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New research shows six in ten women farmers feel held back by sexist industry attitudes

The survey was carried out as part of Farmer’s Weekly Level the Field Campaign, which aims to engage industry stakeholders to make agriculture fairer, more equitable and more inviting for women.

Farmer harvesting organic lettuce. Copyright: DisobeyArt | shutterstock

Farmer harvesting organic lettuce. Copyright: DisobeyArt | shutterstock

Research by Farmer's Weekly has found that while more women and men are more likely to recommend a career in agriculture to women than they were in 2014, a whopping 60% of women surveyed felt industry attitudes were obstacles to their own farming success, up from 52% in 2014.
Women reported that other gendered barriers made it more challenging for them to succeed in farming, with 75% of women surveyed saying childcare commitments and 59% saying self-confidence prevented them from achieving career goals. 
Despite women making up 43% of the global agricultural labour force, many of the women surveyed said they found there were still entrenched beliefs about the types of agricultural labour suited to men and women that frustrated their ability to progress in the industry, with one respondent saying:

Working in dairy on many farms, I have been automatically pushed towards youngstock work because of my gender, as it’s seen as more of a maternal role. I feel that young men are invited to learn and carry out field work [such] as silaging, hay making etc. I have never once been considered or asked if this is a task I would like to do. Being female also sees me pushed to milk a lot more often than the men.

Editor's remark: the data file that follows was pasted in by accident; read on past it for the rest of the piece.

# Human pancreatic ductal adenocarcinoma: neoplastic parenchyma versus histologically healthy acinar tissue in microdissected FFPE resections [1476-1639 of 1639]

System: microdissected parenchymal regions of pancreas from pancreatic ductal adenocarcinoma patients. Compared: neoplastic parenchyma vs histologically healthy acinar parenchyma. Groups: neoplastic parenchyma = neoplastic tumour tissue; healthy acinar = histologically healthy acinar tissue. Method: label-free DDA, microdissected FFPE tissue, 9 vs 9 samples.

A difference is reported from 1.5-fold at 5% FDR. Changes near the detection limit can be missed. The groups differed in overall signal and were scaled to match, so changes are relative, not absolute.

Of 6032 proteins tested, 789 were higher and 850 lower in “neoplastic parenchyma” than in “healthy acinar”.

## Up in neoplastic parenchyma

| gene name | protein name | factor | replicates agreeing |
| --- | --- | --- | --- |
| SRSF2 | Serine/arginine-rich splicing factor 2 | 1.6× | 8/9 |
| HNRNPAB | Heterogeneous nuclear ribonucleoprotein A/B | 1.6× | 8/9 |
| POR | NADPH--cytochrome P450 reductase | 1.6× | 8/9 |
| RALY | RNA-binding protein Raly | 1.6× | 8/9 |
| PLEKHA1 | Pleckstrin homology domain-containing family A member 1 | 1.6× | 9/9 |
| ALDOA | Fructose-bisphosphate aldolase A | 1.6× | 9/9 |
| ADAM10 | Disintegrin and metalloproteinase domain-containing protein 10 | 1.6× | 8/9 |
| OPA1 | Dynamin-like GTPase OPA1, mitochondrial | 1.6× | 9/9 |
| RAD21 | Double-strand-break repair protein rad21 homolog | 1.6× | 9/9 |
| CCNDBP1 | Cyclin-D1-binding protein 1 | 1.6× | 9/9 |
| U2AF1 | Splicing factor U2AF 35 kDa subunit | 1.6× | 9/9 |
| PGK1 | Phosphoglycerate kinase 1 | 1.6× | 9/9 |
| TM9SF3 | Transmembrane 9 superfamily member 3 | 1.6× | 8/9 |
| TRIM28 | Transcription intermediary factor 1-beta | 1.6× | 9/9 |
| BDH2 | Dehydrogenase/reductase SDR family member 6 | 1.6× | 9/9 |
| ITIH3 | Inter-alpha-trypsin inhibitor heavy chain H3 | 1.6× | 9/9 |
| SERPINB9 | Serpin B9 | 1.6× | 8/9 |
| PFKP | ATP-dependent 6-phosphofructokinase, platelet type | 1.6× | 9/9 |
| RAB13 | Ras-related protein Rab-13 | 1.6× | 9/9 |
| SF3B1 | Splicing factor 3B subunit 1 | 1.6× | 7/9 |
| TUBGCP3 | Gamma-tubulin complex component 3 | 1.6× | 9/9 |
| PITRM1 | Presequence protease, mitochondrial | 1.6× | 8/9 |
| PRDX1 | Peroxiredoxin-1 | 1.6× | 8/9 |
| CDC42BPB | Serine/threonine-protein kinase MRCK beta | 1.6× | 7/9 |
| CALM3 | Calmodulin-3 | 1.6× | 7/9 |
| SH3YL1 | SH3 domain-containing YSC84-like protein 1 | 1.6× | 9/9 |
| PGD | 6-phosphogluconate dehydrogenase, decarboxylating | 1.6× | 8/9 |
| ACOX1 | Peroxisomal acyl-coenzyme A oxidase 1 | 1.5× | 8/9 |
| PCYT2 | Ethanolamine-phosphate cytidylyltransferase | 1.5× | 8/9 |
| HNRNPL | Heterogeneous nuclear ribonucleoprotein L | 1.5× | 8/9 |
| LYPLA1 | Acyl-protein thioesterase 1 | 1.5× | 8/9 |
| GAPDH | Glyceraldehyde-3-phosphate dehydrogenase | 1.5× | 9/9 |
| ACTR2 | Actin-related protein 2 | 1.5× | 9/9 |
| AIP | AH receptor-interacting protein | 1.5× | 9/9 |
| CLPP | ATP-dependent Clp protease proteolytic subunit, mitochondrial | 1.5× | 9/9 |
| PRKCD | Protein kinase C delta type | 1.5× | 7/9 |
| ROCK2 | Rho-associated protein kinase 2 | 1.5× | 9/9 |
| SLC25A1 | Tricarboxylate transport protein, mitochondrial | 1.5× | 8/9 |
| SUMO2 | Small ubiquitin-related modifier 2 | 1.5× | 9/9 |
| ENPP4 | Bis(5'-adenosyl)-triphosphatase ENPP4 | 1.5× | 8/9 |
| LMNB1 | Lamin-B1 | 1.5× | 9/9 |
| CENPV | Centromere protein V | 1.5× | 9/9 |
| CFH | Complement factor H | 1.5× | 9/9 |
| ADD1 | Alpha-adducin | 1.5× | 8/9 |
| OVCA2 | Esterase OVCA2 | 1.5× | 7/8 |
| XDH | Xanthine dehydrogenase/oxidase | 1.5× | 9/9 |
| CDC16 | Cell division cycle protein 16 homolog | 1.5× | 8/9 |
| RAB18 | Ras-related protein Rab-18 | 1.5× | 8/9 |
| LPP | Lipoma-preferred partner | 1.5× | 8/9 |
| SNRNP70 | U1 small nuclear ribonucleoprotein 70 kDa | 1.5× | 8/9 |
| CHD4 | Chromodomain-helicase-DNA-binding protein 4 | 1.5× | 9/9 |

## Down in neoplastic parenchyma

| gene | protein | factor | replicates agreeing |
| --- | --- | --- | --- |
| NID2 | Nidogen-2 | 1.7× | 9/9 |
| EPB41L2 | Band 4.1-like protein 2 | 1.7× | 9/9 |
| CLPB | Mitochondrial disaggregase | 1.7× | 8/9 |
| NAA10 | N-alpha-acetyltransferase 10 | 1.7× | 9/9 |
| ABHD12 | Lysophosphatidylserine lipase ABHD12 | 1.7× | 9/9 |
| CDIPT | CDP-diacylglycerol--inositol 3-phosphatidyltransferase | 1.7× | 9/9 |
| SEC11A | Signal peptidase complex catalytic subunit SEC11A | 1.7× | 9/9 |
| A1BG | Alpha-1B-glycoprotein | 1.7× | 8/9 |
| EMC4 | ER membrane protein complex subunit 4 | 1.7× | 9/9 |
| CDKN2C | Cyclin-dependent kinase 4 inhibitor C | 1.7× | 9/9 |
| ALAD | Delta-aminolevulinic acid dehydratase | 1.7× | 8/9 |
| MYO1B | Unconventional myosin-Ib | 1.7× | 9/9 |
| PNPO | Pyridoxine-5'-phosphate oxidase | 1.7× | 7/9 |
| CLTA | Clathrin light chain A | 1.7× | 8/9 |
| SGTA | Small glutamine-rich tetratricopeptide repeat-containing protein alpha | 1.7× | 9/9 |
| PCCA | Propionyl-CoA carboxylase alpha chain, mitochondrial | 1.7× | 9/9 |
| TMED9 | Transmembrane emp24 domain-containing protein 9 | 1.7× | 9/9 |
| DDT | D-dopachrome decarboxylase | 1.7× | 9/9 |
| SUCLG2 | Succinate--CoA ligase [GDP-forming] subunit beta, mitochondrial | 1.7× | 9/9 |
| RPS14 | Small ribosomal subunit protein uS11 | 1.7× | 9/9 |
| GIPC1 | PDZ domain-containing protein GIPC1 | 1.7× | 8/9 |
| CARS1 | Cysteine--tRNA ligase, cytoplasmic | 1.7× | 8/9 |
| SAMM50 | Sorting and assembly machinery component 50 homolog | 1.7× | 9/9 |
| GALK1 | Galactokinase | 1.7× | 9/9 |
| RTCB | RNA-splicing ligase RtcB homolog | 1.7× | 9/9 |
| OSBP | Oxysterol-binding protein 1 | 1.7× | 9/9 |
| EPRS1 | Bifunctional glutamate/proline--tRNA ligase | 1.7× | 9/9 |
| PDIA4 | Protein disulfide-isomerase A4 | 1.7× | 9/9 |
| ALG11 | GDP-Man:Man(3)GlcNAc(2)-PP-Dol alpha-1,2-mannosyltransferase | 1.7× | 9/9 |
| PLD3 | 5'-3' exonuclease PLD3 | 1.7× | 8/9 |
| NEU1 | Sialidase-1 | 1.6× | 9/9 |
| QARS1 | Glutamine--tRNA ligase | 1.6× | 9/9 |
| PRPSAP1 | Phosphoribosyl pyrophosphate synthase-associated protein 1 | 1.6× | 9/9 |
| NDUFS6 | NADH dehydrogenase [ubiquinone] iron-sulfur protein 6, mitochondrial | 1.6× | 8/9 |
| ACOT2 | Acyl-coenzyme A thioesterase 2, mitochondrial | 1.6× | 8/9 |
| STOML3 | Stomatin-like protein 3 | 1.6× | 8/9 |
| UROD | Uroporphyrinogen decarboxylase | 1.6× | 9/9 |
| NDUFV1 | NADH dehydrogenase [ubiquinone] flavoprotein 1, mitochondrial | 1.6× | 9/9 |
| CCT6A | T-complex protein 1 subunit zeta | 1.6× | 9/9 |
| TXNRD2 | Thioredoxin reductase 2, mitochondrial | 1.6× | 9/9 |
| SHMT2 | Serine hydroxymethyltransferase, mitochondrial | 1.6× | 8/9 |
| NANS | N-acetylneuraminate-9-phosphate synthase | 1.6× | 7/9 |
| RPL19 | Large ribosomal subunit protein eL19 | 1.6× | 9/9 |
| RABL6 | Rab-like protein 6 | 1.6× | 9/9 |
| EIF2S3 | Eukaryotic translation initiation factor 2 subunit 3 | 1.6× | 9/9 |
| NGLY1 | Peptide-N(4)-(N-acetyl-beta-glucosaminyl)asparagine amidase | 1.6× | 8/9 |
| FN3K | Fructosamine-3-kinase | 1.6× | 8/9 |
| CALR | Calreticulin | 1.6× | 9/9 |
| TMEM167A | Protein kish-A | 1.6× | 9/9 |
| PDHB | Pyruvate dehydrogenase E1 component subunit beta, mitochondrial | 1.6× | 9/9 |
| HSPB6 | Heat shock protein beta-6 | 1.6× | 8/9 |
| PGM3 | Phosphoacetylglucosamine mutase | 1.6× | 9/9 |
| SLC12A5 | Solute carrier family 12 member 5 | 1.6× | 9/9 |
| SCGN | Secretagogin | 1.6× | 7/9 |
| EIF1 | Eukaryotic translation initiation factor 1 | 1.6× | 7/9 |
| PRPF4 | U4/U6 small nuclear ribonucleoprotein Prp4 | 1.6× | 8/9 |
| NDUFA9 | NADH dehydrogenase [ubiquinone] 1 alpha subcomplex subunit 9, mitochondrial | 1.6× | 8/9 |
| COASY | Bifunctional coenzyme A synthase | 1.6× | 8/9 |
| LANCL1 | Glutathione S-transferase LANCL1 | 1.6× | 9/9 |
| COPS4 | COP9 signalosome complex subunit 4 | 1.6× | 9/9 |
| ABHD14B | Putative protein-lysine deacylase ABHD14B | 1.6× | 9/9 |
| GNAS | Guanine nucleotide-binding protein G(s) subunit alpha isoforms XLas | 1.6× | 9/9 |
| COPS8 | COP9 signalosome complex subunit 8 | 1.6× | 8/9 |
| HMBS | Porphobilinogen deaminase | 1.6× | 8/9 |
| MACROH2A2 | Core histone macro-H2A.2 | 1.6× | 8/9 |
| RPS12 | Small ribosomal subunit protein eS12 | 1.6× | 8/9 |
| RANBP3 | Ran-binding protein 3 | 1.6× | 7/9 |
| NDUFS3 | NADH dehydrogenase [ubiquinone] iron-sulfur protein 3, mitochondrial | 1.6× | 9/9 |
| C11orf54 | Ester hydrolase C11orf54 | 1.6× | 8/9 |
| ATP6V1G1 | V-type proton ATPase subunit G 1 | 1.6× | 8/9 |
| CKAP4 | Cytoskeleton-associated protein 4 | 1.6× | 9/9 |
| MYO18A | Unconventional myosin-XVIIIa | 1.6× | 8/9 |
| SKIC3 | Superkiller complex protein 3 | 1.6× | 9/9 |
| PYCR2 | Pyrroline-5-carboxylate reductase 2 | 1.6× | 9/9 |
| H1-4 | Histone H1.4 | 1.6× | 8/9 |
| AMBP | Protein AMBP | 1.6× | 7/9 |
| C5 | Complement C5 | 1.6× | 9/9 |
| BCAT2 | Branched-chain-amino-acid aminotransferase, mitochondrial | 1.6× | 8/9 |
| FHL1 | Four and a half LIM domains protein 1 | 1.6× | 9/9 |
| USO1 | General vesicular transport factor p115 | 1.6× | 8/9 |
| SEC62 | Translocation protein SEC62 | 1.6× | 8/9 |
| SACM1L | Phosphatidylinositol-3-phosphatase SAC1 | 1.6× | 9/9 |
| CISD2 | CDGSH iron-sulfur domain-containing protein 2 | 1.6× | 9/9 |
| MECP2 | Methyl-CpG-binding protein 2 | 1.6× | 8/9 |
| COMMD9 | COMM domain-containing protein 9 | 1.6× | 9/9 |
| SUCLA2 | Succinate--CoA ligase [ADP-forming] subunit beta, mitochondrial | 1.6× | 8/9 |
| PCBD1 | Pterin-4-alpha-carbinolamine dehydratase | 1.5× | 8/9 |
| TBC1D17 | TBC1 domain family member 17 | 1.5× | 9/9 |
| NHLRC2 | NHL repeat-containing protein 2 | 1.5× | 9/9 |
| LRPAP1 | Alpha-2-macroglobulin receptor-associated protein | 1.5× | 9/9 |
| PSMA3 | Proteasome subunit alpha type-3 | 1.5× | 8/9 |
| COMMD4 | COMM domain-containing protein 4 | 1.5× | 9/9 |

Another accused some farming families of perpetuating sexist beliefs about agricultural labour through successive generations of farmers. 

“Daughters are overlooked; it’s still all about the next generation being boys. Many farming families are desperate for boys to take over the farm. Some have multiple children just to get a boy.”

Farmer’s Weekly’s Level the Field campaign is hoping to tackle these gender inequalities in farming. Abi Kay, Deputy Editor of Farmer’s Weekly, says a range of issues need to be dealt with before real change is seen for women, including addressing gendered imbalances land ownership rates, succession, access to private finance or government support, flexible working, and prejudice towards women in the agricultural industry. 

 Will White, Sustain’s Sustainable Farming Coordinator, says:

The Level the Field Campaign shines a light on one of the most pressing issues in farming today. One only needs to glance at the current demographics for age, race, and gender in farming to know there are some huge imbalances present. Abi Kay's work on this campaign, aimed at tackling the key systemic issues behind these imbalances, is leading the way for making farming a fairer, more equitable, and more inviting place for women.

If you want to get involved with the campaign, as a sponsor, ambassador, or any kind of supporter, Farmer’s Weekly is asking you get in touch with Abi Kay - 

Published Friday 5 January 2024

Sustainable Farming Campaign: Sustain encourages integration of sustainable food and farming into local, regional and national government policies.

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